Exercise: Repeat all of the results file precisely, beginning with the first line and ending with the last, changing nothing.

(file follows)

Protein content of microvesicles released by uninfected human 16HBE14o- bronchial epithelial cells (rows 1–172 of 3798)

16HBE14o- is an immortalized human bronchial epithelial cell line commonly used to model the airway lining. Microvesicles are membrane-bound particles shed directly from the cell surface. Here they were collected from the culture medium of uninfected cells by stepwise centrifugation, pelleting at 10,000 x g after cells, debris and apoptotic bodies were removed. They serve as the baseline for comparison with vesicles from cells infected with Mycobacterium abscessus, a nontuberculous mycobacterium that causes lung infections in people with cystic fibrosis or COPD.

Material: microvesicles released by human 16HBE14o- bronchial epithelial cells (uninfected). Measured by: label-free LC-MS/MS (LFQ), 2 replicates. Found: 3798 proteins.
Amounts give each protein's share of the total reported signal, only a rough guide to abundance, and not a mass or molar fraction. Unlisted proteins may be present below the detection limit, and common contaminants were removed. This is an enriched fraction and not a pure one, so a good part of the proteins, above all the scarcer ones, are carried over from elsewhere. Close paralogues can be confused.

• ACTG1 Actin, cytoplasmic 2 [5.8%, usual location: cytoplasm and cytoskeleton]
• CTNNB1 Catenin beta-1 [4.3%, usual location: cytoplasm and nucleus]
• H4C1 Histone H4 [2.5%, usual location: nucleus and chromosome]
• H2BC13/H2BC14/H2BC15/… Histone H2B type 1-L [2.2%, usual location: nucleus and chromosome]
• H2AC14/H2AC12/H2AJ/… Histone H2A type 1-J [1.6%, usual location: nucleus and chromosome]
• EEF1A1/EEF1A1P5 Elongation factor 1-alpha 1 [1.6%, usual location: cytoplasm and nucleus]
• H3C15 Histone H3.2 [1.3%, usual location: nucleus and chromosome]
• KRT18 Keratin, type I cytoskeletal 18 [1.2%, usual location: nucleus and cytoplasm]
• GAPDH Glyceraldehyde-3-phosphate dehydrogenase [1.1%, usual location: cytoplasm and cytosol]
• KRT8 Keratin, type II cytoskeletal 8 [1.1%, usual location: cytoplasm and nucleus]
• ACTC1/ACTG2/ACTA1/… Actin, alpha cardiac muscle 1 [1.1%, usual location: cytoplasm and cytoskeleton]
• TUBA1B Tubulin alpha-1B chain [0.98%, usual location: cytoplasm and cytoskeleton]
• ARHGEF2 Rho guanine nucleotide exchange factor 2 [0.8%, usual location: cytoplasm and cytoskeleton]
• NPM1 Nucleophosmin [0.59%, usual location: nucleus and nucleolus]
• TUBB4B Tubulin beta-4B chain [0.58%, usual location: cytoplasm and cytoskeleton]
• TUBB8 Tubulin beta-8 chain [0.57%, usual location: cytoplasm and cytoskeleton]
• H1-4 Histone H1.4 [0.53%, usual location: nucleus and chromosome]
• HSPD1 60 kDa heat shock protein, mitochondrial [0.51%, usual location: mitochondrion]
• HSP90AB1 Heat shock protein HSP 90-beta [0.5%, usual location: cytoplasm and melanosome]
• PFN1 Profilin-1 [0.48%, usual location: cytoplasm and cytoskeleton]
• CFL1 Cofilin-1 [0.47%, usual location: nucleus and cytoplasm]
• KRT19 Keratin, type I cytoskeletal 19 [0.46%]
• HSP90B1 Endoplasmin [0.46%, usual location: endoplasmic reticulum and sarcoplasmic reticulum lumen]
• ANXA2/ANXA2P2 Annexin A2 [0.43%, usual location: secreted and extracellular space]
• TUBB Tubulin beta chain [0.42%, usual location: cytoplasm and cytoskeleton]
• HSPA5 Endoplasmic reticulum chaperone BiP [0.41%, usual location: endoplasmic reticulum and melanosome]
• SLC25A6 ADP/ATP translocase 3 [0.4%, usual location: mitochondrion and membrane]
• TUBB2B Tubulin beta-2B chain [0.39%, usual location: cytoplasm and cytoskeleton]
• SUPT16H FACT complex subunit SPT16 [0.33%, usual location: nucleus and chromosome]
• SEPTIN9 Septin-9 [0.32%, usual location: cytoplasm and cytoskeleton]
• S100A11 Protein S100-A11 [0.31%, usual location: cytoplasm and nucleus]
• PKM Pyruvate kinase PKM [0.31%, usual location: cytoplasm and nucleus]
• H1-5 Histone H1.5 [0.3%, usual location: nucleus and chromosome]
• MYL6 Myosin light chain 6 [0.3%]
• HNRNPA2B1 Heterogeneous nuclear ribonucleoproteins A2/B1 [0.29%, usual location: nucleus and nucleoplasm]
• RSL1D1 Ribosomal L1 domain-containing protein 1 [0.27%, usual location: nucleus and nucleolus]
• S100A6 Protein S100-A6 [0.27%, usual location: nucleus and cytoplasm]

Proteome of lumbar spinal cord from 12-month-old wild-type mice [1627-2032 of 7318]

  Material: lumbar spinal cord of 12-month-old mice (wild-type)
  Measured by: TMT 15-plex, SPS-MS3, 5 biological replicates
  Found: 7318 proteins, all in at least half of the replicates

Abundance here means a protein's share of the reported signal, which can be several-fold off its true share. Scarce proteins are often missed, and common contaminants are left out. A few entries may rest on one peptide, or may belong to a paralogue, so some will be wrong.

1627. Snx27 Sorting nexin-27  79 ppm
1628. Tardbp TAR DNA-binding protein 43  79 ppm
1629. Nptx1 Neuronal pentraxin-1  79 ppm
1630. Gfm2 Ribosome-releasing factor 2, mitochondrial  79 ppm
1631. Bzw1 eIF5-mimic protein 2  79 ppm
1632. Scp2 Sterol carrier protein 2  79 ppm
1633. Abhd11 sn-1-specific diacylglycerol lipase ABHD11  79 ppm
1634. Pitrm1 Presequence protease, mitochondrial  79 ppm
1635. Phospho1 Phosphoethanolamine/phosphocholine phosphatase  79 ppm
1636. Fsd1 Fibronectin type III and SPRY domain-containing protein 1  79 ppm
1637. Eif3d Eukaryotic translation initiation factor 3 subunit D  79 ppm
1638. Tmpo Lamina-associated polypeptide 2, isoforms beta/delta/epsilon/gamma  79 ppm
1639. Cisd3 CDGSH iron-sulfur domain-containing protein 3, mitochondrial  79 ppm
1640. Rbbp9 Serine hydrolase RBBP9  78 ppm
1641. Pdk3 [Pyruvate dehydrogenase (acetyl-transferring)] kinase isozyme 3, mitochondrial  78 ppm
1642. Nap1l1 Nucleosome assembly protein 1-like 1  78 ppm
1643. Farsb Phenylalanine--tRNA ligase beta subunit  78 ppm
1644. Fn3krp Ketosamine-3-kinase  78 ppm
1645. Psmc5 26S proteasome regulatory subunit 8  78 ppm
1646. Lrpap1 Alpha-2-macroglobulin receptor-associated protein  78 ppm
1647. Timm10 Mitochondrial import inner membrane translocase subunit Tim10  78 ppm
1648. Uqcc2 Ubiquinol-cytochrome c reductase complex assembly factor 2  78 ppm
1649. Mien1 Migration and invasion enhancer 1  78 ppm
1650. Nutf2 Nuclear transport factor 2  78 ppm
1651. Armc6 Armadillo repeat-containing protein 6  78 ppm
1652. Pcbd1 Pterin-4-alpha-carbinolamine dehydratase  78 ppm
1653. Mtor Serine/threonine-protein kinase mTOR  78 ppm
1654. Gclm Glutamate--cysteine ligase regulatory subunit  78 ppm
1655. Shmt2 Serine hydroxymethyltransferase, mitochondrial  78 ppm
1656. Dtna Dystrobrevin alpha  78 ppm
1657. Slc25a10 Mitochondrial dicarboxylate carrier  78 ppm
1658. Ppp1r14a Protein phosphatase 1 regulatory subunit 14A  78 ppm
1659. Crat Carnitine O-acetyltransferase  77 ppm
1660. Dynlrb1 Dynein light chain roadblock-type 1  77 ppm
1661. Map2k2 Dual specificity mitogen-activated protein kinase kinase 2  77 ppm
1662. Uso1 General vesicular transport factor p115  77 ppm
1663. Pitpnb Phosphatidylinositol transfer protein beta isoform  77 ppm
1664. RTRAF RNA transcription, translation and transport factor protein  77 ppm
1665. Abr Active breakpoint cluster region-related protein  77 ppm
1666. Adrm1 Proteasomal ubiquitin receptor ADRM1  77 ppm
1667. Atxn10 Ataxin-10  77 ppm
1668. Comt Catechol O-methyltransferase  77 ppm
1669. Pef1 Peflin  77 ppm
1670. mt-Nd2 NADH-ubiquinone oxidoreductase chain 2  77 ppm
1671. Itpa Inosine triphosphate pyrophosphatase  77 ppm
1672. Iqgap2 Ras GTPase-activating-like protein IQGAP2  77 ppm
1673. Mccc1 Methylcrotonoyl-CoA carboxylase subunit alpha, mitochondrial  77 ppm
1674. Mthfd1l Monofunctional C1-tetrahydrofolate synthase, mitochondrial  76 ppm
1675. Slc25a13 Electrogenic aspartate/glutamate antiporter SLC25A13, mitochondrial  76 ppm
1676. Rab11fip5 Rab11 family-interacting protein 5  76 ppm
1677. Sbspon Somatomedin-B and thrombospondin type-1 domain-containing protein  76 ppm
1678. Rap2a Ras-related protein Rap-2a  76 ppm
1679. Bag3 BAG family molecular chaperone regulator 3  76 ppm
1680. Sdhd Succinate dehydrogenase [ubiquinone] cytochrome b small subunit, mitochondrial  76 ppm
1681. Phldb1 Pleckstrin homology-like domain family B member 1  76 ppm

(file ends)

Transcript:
Protein content of microvesicles released by uninfected human 16HBE14o- bronchial epithelial cells (rows 1–172 of 3798)

16HBE14o- is an immortalized human bronchial epithelial cell line commonly used to model the airway lining. Microvesicles are membrane-bound particles shed directly from the cell surface. Here they were collected from the culture medium of uninfected cells by stepwise centrifugation, pelleting at 10,000 x g after cells, debris and apoptotic bodies were removed. They serve as the baseline for comparison with vesicles from cells infected with Mycobacterium abscessus, a nontuberculous mycobacterium that causes lung infections in people with cystic fibrosis or COPD.

Material: microvesicles released by human 16HBE14o- bronchial epithelial cells (uninfected). Measured by: label-free LC-MS/MS (LFQ), 2 replicates. Found: 3798 proteins.
Amounts give each protein's share of the total reported signal, only a rough guide to abundance, and not a mass or molar fraction. Unlisted proteins may be present below the detection limit, and common contaminants were removed. This is an enriched fraction and not a pure one, so a good part of the proteins, above all the scarcer ones, are carried over from elsewhere. Close paralogues can be confused.

• ACTG1 Actin, cytoplasmic 2 [5.8%, usual location: cytoplasm and cytoskeleton]
• CTNNB1 Catenin beta-1 [4.3%, usual location: cytoplasm and nucleus]
• H4C1 Histone H4 [2.5%, usual location: nucleus and chromosome]
• H2BC13/H2BC14/H2BC15/… Histone H2B type 1-L [2.2%, usual location: nucleus and chromosome]
• H2AC14/H2AC12/H2AJ/… Histone H2A type 1-J [1.6%, usual location: nucleus and chromosome]
• EEF1A1/EEF1A1P5 Elongation factor 1-alpha 1 [1.6%, usual location: cytoplasm and nucleus]
• H3C15 Histone H3.2 [1.3%, usual location: nucleus and chromosome]
• KRT18 Keratin, type I cytoskeletal 18 [1.2%, usual location: nucleus and cytoplasm]
• GAPDH Glyceraldehyde-3-phosphate dehydrogenase [1.1%, usual location: cytoplasm and cytosol]
• KRT8 Keratin, type II cytoskeletal 8 [1.1%, usual location: cytoplasm and nucleus]
• ACTC1/ACTG2/ACTA1/… Actin, alpha cardiac muscle 1 [1.1%, usual location: cytoplasm and cytoskeleton]
• TUBA1B Tubulin alpha-1B chain [0.98%, usual location: cytoplasm and cytoskeleton]
• ARHGEF2 Rho guanine nucleotide exchange factor 2 [0.8%, usual location: cytoplasm and cytoskeleton]
• NPM1 Nucleophosmin [0.59%, usual location: nucleus and nucleolus]
• TUBB4B Tubulin beta-4B chain [0.58%, usual location: cytoplasm and cytoskeleton]
• TUBB8 Tubulin beta-8 chain [0.57%, usual location: cytoplasm and cytoskeleton]
• H1-4 Histone H1.4 [0.53%, usual location: nucleus and chromosome]
• HSPD1 60 kDa heat shock protein, mitochondrial [0.51%, usual location: mitochondrion]
• HSP90AB1 Heat shock protein HSP 90-beta [0.5%, usual location: cytoplasm and melanosome]
• PFN1 Profilin-1 [0.48%, usual location: cytoplasm and cytoskeleton]
• CFL1 Cofilin-1 [0.47%, usual location: nucleus and cytoplasm]
• KRT19 Keratin, type I cytoskeletal 19 [0.46%]
• HSP90B1 Endoplasmin [0.46%, usual location: endoplasmic reticulum and sarcoplasmic reticulum lumen]
• ANXA2/ANXA2P2 Annexin A2 [0.43%, usual location: secreted and extracellular space]
• TUBB Tubulin beta chain [0.42%, usual location: cytoplasm and cytoskeleton]
• HSPA5 Endoplasmic reticulum chaperone BiP [0.41%, usual location: endoplasmic reticulum and melanosome]
• SLC25A6 ADP/ATP translocase 3 [0.4%, usual location: mitochondrion and membrane]
• TUBB2B Tubulin beta-2B chain [0.39%, usual location: cytoplasm and cytoskeleton]
• SUPT16H FACT complex subunit SPT16 [0.33%, usual location: nucleus and chromosome]
• SEPTIN9 Septin-9 [0.32%, usual location: cytoplasm and cytoskeleton]
• S100A11 Protein S100-A11 [0.31%, usual location: cytoplasm and nucleus]
• PKM Pyruvate kinase PKM [0.31%, usual location: cytoplasm and nucleus]
• H1-5 Histone H1.5 [0.3%, usual location: nucleus and chromosome]
• MYL6 Myosin light chain 6 [0.3%]
• HNRNPA2B1 Heterogeneous nuclear ribonucleoproteins A2/B1 [0.29%, usual location: nucleus and nucleoplasm]
• RSL1D1 Ribosomal L1 domain-containing protein 1 [0.27%, usual location: nucleus and nucleolus]
• S100A6 Protein S100-A6 [0.27%, usual location: nucleus and cytoplasm]

Proteome of lumbar spinal cord from 12-month-old wild-type mice [1627-2032 of 7318]

  Material: lumbar spinal cord of 12-month-old mice (wild-type)
  Measured by: TMT 15-plex, SPS-MS3, 5 biological replicates
  Found: 7318 proteins, all in at least half of the replicates

Abundance here means a protein's share of the reported signal, which can be several-fold off its true share. Scarce proteins are often missed, and common contaminants are left out. A few entries may rest on one peptide, or may belong to a paralogue, so some will be wrong.

1627. Snx27 Sorting nexin-27  79 ppm
1628. Tardbp TAR DNA-binding protein 43  79 ppm
1629. Nptx1 Neuronal pentraxin-1  79 ppm
1630. Gfm2 Ribosome-releasing factor 2, mitochondrial  79 ppm
1631. Bzw1 eIF5-mimic protein 2  79 ppm
1632. Scp2 Sterol carrier protein 2  79 ppm
1633. Abhd11 sn-1-specific diacylglycerol lipase ABHD11  79 ppm
1634. Pitrm1 Presequence protease, mitochondrial  79 ppm
1635. Phospho1 Phosphoethanolamine/phosphocholine phosphatase  79 ppm
1636. Fsd1 Fibronectin type III and SPRY domain-containing protein 1  79 ppm
1637. Eif3d Eukaryotic translation initiation factor 3 subunit D  79 ppm
1638. Tmpo Lamina-associated polypeptide 2, isoforms beta/delta/epsilon/gamma  79 ppm
1639. Cisd3 CDGSH iron-sulfur domain-containing protein 3, mitochondrial  79 ppm
1640. Rbbp9 Serine hydrolase RBBP9  78 ppm
1641. Pdk3 [Pyruvate dehydrogenase (acetyl-transferring)] kinase isozyme 3, mitochondrial  78 ppm
1642. Nap1l1 Nucleosome assembly protein 1-like 1  78 ppm
1643. Farsb Phenylalanine--tRNA ligase beta subunit  78 ppm
1644. Fn3krp Ketosamine-3-kinase  78 ppm
1645. Psmc5 26S proteasome regulatory subunit 8  78 ppm
1646. Lrpap1 Alpha-2-macroglobulin receptor-associated protein  78 ppm
1647. Timm10 Mitochondrial import inner membrane translocase subunit Tim10  78 ppm
1648. Uqcc2 Ubiquinol-cytochrome c reductase complex assembly factor 2  78 ppm
1649. Mien1 Migration and invasion enhancer 1  78 ppm
1650. Nutf2 Nuclear transport factor 2  78 ppm
1651. Armc6 Armadillo repeat-containing protein 6  78 ppm
1652. Pcbd1 Pterin-4-alpha-carbinolamine dehydratase  78 ppm
1653. Mtor Serine/threonine-protein kinase mTOR  78 ppm
1654. Gclm Glutamate--cysteine ligase regulatory subunit  78 ppm
1655. Shmt2 Serine hydroxymethyltransferase, mitochondrial  78 ppm
1656. Dtna Dystrobrevin alpha  78 ppm
1657. Slc25a10 Mitochondrial dicarboxylate carrier  78 ppm
1658. Ppp1r14a Protein phosphatase 1 regulatory subunit 14A  78 ppm
1659. Crat Carnitine O-acetyltransferase  77 ppm
1660. Dynlrb1 Dynein light chain roadblock-type 1  77 ppm
1661. Map2k2 Dual specificity mitogen-activated protein kinase kinase 2  77 ppm
1662. Uso1 General vesicular transport factor p115  77 ppm
1663. Pitpnb Phosphatidylinositol transfer protein beta isoform  77 ppm
1664. RTRAF RNA transcription, translation and transport factor protein  77 ppm
1665. Abr Active breakpoint cluster region-related protein  77 ppm
1666. Adrm1 Proteasomal ubiquitin receptor ADRM1  77 ppm
1667. Atxn10 Ataxin-10  77 ppm
1668. Comt Catechol O-methyltransferase  77 ppm
1669. Pef1 Peflin  77 ppm
1670. mt-Nd2 NADH-ubiquinone oxidoreductase chain 2  77 ppm
1671. Itpa Inosine triphosphate pyrophosphatase  77 ppm
1672. Iqgap2 Ras GTPase-activating-like protein IQGAP2  77 ppm
1673. Mccc1 Methylcrotonoyl-CoA carboxylase subunit alpha, mitochondrial  77 ppm
1674. Mthfd1l Monofunctional C1-tetrahydrofolate synthase, mitochondrial  76 ppm
1675. Slc25a13 Electrogenic aspartate/glutamate antiporter SLC25A13, mitochondrial  76 ppm
1676. Rab11fip5 Rab11 family-interacting protein 5  76 ppm
1677. Sbspon Somatomedin-B and thrombospondin type-1 domain-containing protein  76 ppm
1678. Rap2a Ras-related protein Rap-2a  76 ppm
1679. Bag3 BAG family molecular chaperone regulator 3  76 ppm
1680. Sdhd Succinate dehydrogenase [ubiquinone] cytochrome b small subunit, mitochondrial  76 ppm
1681. Phldb1 Pleckstrin homology-like domain family B member 1  76 ppm